Aimee Knight COM

Teaching Overview

In the classroom, we employ rhetorical inquiry as a lens to examine how audiences make meaning. This approach facilitates a heightened awareness of the message under consideration as well as an appreciation for the ways people employ language, image and more cinematic means for persuasive purposes. Importantly, my approach builds students’ capacities in understanding the diverse potentials for meaning-making within the context of visual and web-based texts.

COURSES TAUGHT

COM 200 Communication Theory and Practice This introduction to communication and digital media studies focuses on various ways people employ language, image, and more cinematic means for communicative purposes. Through a series of hands-on projects, students learn to research and analyze contemporary issues and trends in the field of communications, with an emphasis on digital media. In doing so, students examine how communication technologies are impacting the relationship between media audiences, producers, and content.

COM 201 Ethics in Communications This course explores ethical issues in the field of communications. Themes include privacy, civic media, citizen journalism, copyright, intellectual property, cyberbullying, net neutrality, social networking, global ethics, and digital divides. Students develop skills in applied ethical decision-making, democratic dialogue, and civic participation through a range of projects in both online and community settings.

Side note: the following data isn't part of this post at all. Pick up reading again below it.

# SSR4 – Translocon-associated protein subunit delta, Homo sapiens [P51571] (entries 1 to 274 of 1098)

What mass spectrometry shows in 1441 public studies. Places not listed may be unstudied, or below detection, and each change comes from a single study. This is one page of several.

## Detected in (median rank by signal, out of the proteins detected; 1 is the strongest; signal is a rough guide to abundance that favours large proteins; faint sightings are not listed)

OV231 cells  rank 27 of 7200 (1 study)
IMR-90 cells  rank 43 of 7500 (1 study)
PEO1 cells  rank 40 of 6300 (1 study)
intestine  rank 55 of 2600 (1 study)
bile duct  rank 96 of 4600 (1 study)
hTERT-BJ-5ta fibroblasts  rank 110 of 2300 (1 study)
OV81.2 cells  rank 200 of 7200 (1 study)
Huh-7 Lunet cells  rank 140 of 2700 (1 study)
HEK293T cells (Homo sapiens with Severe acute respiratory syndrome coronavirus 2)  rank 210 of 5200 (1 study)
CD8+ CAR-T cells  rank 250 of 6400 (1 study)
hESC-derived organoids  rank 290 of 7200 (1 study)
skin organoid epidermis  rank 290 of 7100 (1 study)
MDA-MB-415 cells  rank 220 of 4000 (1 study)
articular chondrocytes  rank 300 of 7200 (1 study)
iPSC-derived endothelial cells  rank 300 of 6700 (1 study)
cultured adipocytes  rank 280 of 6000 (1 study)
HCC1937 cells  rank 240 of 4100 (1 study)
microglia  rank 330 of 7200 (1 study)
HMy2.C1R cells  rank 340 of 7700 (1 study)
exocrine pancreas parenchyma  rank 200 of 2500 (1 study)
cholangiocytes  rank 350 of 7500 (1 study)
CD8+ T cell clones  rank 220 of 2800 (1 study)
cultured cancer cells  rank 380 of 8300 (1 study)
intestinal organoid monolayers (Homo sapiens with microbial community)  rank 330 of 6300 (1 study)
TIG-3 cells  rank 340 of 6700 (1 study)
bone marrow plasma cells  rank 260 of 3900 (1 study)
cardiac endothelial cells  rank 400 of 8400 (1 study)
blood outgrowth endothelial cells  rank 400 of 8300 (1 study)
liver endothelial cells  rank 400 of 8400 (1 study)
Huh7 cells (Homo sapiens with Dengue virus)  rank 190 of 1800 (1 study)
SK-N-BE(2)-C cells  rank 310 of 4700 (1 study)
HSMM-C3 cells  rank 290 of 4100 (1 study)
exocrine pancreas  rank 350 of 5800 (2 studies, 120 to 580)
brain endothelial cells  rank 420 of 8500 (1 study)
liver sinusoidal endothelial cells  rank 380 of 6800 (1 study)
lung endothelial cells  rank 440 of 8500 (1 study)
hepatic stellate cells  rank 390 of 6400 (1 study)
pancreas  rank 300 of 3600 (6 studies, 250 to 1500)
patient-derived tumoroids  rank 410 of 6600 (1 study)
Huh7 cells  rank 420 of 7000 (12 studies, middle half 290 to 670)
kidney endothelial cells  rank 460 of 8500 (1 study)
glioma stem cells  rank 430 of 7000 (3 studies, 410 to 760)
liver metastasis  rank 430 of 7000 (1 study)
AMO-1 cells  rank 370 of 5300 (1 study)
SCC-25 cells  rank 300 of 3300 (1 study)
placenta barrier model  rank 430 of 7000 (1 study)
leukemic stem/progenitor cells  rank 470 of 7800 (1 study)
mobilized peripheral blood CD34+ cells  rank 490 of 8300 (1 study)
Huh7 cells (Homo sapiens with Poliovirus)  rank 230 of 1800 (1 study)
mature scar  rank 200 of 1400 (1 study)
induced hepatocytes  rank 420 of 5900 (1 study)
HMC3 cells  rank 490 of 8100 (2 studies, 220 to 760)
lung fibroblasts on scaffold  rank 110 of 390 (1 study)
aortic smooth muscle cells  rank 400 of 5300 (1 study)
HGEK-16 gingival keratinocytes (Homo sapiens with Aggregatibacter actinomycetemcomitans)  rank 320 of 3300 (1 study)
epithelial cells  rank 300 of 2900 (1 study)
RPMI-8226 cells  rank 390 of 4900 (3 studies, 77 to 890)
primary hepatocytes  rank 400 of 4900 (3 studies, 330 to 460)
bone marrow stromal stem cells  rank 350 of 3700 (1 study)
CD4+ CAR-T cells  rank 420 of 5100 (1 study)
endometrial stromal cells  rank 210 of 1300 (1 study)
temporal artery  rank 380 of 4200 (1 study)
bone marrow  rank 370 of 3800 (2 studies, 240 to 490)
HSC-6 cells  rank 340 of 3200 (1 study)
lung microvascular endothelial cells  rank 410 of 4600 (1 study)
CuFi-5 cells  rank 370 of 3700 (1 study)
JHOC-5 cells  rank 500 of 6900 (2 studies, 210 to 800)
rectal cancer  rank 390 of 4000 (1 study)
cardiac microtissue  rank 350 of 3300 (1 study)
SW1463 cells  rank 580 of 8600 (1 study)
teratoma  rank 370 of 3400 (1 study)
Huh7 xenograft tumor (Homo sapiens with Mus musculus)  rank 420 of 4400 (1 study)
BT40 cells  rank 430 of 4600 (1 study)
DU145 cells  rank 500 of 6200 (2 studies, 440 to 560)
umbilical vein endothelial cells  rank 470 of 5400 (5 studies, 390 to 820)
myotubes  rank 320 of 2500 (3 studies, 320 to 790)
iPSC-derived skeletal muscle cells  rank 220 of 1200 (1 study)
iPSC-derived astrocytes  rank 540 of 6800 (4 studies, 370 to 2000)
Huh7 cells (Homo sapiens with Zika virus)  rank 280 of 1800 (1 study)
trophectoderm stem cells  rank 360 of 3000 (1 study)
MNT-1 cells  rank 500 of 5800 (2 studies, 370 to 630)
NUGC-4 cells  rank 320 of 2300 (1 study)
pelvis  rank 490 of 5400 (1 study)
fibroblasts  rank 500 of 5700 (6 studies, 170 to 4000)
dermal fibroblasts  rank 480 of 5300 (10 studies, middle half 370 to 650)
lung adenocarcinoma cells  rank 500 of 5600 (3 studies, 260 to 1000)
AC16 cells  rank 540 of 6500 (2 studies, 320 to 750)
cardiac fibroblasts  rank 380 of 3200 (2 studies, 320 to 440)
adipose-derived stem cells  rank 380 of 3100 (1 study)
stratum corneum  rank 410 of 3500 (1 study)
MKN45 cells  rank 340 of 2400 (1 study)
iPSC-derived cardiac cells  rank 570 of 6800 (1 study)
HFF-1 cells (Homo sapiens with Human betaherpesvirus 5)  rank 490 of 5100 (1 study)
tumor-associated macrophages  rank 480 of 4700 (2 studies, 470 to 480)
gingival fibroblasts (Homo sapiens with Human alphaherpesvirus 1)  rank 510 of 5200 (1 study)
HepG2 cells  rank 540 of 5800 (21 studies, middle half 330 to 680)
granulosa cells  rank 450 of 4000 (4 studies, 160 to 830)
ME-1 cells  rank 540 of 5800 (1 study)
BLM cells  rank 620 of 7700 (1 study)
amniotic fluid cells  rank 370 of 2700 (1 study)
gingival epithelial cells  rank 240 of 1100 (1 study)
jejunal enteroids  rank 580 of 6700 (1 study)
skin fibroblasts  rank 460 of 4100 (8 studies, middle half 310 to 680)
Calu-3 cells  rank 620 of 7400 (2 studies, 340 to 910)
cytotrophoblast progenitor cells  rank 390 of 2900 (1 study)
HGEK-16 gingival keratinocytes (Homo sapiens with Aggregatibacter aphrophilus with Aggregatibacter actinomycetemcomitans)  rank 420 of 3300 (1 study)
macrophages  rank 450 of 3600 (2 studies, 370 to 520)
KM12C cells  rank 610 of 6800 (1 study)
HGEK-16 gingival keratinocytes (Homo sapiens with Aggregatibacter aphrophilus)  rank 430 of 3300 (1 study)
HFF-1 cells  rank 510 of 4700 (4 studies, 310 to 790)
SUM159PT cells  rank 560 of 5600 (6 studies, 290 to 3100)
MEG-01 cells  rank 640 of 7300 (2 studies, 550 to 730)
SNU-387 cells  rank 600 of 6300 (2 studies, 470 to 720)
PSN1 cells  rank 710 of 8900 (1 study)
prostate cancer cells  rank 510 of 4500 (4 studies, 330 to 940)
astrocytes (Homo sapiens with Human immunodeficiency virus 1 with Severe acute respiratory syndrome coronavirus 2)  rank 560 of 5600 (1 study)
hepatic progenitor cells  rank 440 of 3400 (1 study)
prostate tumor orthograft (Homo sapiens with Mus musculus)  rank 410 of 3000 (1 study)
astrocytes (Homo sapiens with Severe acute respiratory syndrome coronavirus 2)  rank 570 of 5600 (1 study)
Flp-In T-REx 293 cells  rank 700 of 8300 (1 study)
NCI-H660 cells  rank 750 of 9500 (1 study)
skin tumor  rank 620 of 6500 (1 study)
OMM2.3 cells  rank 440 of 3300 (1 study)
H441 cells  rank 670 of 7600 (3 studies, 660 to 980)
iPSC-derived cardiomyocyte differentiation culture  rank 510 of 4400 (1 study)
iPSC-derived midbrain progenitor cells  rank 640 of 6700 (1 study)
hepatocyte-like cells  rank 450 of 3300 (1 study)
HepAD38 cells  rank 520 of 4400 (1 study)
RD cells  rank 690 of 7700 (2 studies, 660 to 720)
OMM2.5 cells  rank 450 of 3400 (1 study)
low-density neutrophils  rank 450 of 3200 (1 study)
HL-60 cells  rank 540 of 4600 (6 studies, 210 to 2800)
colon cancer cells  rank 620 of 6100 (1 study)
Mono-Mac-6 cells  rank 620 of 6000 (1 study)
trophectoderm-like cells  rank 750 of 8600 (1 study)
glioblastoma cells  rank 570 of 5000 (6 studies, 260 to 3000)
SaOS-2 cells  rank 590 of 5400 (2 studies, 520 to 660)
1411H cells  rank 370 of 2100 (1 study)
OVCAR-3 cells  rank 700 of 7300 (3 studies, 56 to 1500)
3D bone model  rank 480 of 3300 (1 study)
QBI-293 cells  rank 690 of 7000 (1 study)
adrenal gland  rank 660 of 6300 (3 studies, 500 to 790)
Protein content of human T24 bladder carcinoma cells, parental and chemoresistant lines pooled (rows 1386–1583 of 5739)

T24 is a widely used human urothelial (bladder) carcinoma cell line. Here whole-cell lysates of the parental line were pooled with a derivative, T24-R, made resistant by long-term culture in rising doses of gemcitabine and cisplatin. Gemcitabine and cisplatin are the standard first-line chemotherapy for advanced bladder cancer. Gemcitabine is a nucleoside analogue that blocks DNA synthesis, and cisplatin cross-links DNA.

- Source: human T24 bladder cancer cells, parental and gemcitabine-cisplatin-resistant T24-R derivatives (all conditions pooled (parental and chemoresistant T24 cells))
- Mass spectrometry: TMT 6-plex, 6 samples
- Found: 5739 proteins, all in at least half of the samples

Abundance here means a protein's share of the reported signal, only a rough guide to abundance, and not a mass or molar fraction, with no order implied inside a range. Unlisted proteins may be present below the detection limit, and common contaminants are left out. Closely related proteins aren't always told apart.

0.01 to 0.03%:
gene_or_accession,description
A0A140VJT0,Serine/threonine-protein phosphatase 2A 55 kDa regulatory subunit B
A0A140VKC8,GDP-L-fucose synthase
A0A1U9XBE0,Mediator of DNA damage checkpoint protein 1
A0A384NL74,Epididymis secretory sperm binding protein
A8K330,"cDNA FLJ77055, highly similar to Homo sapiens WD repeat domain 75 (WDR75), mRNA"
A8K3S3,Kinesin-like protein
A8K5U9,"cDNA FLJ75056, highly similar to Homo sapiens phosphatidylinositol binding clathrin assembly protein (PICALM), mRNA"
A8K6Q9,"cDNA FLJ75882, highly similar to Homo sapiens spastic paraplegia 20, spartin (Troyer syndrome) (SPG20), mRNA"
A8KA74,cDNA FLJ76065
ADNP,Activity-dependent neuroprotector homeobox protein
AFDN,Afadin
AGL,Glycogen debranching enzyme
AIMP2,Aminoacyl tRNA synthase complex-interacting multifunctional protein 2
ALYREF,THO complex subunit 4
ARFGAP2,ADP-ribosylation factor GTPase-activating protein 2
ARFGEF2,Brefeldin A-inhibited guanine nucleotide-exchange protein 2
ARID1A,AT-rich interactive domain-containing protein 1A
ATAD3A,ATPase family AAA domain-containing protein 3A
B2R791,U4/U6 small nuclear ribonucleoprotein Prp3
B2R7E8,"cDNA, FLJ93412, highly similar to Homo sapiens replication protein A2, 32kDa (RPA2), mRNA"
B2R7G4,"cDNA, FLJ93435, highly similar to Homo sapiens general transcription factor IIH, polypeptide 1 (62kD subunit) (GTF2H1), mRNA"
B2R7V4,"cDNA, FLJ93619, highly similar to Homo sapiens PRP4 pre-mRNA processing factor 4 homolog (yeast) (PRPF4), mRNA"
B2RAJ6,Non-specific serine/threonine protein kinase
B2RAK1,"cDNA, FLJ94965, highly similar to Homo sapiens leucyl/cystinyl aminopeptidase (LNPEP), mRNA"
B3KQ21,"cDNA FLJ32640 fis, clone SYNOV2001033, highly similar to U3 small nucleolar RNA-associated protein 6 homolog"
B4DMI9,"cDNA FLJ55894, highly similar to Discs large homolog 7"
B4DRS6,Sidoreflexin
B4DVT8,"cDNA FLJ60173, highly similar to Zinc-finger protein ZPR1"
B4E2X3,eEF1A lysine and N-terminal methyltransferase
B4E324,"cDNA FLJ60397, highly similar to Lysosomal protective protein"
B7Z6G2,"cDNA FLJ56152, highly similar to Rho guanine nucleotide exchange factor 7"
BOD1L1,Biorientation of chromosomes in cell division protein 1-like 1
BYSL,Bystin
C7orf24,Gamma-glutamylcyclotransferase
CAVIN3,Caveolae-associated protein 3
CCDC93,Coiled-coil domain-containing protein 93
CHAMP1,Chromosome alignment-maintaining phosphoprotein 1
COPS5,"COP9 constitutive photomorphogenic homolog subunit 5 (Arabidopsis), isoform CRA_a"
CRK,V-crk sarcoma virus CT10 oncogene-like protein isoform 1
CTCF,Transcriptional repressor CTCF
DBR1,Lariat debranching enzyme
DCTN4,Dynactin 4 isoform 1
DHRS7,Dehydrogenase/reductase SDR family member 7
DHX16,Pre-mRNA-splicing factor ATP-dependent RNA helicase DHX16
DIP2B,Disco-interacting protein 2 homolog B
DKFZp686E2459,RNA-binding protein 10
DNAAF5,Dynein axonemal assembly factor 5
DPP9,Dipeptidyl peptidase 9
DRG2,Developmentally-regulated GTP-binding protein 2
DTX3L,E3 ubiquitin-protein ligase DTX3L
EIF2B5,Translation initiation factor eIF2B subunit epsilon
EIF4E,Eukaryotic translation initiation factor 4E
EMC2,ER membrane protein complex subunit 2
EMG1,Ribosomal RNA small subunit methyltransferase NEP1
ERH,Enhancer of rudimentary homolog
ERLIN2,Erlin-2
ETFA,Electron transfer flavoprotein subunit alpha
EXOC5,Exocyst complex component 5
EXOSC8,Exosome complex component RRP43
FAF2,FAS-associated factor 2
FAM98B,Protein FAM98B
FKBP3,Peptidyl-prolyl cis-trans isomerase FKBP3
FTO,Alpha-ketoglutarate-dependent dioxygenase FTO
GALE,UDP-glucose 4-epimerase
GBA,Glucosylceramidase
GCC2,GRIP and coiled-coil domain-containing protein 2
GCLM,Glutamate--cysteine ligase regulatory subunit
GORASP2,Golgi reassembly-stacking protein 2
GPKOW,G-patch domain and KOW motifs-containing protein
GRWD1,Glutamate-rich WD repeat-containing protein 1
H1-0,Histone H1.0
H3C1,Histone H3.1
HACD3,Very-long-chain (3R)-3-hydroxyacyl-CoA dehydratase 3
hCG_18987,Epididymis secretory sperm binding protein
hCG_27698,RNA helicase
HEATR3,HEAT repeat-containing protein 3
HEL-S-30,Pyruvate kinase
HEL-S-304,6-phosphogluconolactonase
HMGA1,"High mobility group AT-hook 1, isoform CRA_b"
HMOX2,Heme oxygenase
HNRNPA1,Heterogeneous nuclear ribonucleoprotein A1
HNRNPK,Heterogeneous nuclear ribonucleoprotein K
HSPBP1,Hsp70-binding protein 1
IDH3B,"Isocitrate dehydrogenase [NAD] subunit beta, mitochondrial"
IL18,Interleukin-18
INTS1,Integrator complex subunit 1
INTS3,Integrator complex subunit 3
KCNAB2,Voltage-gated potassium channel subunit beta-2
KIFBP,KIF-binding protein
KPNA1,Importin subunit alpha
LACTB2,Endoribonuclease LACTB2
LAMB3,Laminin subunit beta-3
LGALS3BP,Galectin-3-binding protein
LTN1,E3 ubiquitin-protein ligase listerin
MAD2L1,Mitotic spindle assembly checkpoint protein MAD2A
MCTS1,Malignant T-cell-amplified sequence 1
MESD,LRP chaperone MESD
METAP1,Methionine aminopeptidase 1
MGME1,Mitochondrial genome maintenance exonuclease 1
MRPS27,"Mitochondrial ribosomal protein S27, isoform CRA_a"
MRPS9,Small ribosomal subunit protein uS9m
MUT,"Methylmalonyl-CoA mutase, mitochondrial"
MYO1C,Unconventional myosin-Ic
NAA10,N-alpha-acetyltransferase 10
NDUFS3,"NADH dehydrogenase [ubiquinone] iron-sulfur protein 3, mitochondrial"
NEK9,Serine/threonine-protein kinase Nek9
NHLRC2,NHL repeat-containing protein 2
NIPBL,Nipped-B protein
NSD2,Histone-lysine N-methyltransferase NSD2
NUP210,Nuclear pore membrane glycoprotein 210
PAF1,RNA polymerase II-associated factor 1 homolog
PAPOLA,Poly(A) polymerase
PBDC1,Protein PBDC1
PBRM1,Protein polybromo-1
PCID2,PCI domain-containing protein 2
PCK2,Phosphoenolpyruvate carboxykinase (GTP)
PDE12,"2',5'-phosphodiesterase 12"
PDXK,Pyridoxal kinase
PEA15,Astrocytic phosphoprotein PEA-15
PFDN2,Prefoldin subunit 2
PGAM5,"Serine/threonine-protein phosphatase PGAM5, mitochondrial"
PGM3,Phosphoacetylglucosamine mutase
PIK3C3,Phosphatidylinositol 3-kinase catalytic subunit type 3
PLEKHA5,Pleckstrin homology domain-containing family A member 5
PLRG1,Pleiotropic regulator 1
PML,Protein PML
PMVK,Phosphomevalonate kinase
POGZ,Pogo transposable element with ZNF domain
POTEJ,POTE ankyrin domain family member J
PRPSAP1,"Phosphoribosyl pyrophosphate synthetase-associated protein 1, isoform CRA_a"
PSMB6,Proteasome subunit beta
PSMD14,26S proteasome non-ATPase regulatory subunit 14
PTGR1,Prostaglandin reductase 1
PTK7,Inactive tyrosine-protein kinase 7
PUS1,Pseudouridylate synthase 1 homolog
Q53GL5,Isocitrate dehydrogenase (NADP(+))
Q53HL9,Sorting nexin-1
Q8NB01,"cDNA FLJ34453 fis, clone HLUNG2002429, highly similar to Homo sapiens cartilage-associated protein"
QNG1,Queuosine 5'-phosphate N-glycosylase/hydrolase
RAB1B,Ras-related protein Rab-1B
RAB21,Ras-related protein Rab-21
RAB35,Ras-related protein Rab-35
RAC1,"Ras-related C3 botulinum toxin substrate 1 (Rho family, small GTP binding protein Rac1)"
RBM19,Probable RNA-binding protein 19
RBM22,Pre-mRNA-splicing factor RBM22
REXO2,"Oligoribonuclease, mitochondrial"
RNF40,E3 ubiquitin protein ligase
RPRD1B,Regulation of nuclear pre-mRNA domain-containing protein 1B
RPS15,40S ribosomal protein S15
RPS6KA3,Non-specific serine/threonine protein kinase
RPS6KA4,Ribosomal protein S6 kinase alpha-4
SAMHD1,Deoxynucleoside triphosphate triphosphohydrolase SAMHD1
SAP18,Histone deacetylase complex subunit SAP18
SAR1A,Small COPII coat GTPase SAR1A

COM 202 Digital Aesthetics An important direction for media studies is the inquiry into the aesthetic as a mode of sensory experience. This course takes a rhetorical design-based approach to examining aesthetic experience in digital environments. Throughout the course, the following questions will be considered: How are we to understand the aesthetic as a mode communication?  How do audiences create meaning through direct sensory perception as well as through mediated experience? How do current interfaces, design tools, and choices in form + content work to shape the audience’s (or user’s) aesthetic experience? How does design function rhetorically, persuading an audience through multimodal elements? How can designers create an engaging aesthetic experience while delivering a message to an audience?

COM 371 Civic Media This course engages students in questions about media, technology, sociality, and society. Students examine both theoretical and experiential foundations in order to understand the relationship between mediated communication and human communities. Those who complete this course will gain hands-on experience engaging audiences and developing communities through various social media platforms.

COM 382 Digital Publishing Italy [2012]; New Zealand [2016]; Greece [2019]. In this course, students learn about trends in digital publishing. While on location, students experiment with methods in multimedia content creation, including photography, audio, and video. Throughout the course, students will examine how narrative story elements work within digital publications. Through a process of peer-review and revision students have a portfolio of work to submit to publications at the end of the course.